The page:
"We’ve got a lot of work left to do, we’ve got some problems, but overall I think the health of our criminal justice system is very good," he said.
Senators announced the filing of several new initiatives this week, including a measure aimed at reining in abuses at electric co-ops.
Sen. Troy Fraser, R- Horseshoe Bay, on Tuesday, February filed Senate Bill 921 Tuesday, February 17, in response to reports of board and management misuse of funds and board elections irregularities at the Pedernales Electric Co-op, which serves thousands of customers in Central Texas. SB 921 would require open meetings for all co-op board meetings, and would require co-ops to set guidelines for reimbursement, use of co-op funds and whistleblower protection. It would also allow for state auditors to look into co-op books if approved by the Legislative Audit Committee.
On Monday, February 16, Sen. Rodney Ellis, D-Houston, announced a bill intended to reduce the spread of HIV through Texas. Texas has seen a 30 percent increase in HIV cases since 2003, up to 62,000 cases in 2009. African-Americans are disproportionately affected, with infection rates four times higher than that of whites or Hispanics.
SB 877 would make HIV tests part of routine checkups, with an option for patients to opt out. Ellis says increased testing is vital to checking the spread of HIV in Texas.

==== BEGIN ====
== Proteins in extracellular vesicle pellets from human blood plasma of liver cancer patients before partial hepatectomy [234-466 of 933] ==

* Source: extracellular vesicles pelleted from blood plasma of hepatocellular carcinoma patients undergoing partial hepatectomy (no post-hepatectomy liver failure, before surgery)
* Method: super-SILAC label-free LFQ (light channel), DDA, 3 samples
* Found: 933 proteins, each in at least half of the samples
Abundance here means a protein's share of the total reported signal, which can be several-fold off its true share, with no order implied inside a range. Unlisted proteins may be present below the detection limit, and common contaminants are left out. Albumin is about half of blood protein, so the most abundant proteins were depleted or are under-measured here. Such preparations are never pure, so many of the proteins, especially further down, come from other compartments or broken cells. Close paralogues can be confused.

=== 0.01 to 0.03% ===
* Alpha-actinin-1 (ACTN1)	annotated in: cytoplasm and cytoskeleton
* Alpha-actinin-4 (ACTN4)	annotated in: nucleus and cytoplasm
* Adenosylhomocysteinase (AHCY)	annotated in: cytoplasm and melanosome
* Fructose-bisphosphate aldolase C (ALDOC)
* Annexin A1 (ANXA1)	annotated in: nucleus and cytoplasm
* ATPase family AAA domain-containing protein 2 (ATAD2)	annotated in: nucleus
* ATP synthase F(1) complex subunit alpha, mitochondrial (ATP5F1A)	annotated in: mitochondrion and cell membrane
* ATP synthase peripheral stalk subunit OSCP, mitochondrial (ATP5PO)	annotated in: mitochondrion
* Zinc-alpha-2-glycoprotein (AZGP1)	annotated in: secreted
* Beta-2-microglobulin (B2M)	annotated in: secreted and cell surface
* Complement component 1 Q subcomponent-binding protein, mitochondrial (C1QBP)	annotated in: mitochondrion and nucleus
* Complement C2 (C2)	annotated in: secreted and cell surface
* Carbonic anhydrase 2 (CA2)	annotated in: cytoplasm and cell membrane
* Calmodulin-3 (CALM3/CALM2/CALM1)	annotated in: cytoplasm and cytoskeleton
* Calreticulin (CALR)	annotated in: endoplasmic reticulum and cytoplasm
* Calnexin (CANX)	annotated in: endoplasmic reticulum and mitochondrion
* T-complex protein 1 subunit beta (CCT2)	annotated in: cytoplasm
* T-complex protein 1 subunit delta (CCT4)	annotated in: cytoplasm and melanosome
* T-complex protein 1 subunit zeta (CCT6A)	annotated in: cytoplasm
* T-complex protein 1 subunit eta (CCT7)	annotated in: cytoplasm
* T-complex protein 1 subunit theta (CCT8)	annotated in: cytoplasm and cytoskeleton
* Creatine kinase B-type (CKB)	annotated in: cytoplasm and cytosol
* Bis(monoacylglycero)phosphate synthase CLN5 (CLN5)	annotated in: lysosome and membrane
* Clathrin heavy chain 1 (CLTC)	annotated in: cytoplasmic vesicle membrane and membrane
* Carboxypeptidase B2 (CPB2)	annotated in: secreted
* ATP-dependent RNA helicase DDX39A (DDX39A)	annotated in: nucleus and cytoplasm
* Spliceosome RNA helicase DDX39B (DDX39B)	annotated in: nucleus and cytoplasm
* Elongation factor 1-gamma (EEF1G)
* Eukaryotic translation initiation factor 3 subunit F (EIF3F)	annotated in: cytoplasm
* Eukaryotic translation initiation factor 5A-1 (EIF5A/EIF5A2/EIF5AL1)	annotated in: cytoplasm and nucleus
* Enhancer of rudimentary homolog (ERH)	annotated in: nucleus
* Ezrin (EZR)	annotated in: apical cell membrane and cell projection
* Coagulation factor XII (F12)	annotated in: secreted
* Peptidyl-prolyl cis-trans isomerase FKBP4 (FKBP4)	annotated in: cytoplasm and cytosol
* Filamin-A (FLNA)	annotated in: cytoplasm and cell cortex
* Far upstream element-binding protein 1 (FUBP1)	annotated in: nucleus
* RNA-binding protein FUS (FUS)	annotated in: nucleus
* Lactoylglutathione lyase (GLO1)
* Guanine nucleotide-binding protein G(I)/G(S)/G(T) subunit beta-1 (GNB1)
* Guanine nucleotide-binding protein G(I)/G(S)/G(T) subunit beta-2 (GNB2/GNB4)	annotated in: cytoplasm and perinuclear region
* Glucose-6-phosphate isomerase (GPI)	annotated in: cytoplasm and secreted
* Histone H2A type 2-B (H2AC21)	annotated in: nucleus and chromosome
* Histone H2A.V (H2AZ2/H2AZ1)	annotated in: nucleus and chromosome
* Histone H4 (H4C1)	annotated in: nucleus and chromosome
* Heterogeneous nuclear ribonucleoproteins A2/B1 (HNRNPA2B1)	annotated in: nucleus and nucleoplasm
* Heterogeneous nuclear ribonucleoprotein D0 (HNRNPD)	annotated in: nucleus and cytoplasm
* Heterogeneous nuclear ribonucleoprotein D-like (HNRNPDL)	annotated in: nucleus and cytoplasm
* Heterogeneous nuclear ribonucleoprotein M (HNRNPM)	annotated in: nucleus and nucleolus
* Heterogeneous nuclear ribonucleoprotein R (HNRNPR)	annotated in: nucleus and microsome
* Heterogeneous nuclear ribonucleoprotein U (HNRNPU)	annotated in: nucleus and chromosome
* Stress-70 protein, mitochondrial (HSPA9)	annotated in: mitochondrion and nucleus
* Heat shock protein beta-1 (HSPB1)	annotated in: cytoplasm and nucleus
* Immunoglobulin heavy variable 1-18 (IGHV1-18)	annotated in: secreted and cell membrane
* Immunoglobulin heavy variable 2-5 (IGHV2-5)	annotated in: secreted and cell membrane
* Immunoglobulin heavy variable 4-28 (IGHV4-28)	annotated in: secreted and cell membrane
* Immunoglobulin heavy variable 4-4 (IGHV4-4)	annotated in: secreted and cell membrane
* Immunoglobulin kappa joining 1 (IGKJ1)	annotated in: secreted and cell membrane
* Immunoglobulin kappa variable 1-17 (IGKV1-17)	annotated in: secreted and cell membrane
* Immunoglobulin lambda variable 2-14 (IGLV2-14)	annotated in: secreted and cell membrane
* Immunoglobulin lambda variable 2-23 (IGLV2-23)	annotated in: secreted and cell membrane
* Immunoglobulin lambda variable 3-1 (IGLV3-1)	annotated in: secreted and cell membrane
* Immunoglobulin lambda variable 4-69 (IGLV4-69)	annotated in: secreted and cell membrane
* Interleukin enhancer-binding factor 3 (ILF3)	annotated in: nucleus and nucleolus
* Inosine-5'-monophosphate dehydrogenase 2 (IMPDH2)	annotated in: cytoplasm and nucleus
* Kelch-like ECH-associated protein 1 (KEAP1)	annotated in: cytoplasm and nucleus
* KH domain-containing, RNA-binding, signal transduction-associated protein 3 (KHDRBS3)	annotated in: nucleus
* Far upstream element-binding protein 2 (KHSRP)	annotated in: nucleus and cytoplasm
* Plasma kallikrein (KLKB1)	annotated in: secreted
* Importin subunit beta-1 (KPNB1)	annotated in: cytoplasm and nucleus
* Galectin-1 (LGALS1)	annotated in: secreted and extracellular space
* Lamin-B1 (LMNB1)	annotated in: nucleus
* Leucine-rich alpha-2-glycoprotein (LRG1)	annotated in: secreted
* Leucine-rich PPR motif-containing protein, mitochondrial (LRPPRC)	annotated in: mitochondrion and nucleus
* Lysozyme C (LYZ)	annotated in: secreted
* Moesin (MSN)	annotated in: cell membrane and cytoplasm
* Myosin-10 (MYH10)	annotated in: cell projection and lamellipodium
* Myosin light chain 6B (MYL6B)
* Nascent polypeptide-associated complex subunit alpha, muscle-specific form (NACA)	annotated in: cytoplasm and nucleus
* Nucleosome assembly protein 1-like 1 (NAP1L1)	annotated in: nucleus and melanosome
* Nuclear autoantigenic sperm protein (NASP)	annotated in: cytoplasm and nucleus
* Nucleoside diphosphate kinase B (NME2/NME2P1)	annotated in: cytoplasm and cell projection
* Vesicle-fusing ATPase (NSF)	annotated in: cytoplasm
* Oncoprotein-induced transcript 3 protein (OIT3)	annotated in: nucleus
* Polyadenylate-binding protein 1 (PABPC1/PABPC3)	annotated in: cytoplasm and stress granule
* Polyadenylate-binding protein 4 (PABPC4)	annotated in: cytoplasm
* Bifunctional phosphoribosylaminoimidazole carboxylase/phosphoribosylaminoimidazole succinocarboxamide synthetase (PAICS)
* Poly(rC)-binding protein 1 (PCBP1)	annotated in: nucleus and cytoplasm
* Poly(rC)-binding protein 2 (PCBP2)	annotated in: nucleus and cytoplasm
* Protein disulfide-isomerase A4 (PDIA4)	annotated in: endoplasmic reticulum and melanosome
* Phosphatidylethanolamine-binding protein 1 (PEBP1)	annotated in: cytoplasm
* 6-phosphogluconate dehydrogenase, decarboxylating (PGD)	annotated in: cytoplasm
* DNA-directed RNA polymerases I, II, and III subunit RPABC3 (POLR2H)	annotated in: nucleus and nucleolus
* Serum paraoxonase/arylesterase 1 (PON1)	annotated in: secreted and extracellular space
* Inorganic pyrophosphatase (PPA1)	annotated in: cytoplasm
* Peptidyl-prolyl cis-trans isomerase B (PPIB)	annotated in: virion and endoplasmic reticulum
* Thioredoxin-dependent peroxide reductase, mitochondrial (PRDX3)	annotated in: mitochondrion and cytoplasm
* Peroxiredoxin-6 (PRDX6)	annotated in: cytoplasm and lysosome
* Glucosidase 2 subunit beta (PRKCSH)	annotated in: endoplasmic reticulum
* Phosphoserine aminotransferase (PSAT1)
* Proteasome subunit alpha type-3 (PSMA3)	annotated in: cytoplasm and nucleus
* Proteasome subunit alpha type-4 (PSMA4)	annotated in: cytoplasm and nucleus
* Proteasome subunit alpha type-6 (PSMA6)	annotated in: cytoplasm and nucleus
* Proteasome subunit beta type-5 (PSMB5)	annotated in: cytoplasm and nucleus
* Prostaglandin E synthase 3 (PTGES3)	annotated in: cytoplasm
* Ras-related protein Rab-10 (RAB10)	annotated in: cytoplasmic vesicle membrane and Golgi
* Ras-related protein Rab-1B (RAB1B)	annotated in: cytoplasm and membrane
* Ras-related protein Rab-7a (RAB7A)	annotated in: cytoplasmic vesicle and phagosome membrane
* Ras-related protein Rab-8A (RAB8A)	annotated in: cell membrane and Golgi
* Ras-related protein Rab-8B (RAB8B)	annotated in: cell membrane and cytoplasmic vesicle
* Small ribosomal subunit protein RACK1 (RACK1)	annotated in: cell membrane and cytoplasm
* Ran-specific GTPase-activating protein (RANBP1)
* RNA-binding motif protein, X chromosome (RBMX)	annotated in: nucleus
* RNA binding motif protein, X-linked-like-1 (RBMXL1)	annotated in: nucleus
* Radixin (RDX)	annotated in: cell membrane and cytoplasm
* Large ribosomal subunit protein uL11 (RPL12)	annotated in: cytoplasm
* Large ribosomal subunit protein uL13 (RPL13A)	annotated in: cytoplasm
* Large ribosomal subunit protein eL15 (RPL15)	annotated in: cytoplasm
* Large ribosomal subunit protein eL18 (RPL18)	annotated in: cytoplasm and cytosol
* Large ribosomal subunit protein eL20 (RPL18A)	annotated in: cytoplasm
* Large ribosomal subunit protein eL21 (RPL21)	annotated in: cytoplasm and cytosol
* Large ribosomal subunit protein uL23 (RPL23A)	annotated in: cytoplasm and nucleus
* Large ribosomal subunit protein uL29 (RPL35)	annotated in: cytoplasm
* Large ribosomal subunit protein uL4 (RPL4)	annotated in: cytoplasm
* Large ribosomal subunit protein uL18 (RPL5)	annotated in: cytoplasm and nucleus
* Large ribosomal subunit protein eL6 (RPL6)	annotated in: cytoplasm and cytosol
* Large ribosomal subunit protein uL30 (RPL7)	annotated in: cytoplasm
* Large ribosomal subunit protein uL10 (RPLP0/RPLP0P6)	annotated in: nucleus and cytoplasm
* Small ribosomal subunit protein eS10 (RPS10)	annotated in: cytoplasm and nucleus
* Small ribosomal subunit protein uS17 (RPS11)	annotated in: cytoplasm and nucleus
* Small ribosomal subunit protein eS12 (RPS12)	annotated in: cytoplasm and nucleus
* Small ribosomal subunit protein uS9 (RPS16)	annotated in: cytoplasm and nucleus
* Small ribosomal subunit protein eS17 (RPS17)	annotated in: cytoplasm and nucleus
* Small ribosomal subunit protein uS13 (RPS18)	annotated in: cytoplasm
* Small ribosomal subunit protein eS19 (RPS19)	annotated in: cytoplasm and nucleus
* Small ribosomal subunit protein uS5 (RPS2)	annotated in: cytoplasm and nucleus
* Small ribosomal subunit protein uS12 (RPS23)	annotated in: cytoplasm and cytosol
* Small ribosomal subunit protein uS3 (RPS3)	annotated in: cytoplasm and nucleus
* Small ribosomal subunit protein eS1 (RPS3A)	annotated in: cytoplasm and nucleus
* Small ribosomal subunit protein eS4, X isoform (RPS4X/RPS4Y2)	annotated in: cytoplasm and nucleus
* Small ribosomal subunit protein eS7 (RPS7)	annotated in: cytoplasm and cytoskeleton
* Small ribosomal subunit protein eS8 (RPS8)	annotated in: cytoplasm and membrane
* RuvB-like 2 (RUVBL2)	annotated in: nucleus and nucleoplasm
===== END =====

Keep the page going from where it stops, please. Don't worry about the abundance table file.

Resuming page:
"Thankfully HIV is no longer a death sentence, but it is clear that early diagnosis is a key to fighting the disease and its spread," he said. "The sooner a person is made aware of their status, the sooner they will change their behavior, which will reduce the risk of transmitting the disease to others."
Texas already requires HIV tests for inmates entering or leaving Texas prisons, as well as for pregnant women.
The Senate was scheduled to reconvene on Monday, February 23, at 1:30 p.m.
Gov. Perry opposes President Obama’s economic stimulus package, but will accept money for Texas
Gov. Rick Perry on Thursday, February 19, wrote President Obama saying Texas will accept federal money from $787 billion economic stimulus package approved by Congress and the president, but expressed philosophical concerns that it will burden future generations of Texans.
Perry’s letter follows:
Dear Mr. President:
I’m writing you today in response to stipulations set forth in H.R. 1, the $787 billion stimulus package you signed into law yesterday. As you know, I have been vocal in my opposition to this legislation because I believe there are better ways to reinvigorate our economy and believe H.R. 1 will burden future generations with unprecedented levels of debt.
Throughout the years, Texas taxpayers have sent substantially more dollars to Washington than we receive on issues ranging from transportation to border security and hurricane relief. As I have said during the debate on H.R. 1, should Congress pass stimulus legislation using Texas tax dollars, I would work to ensure that our citizens receive their fair share.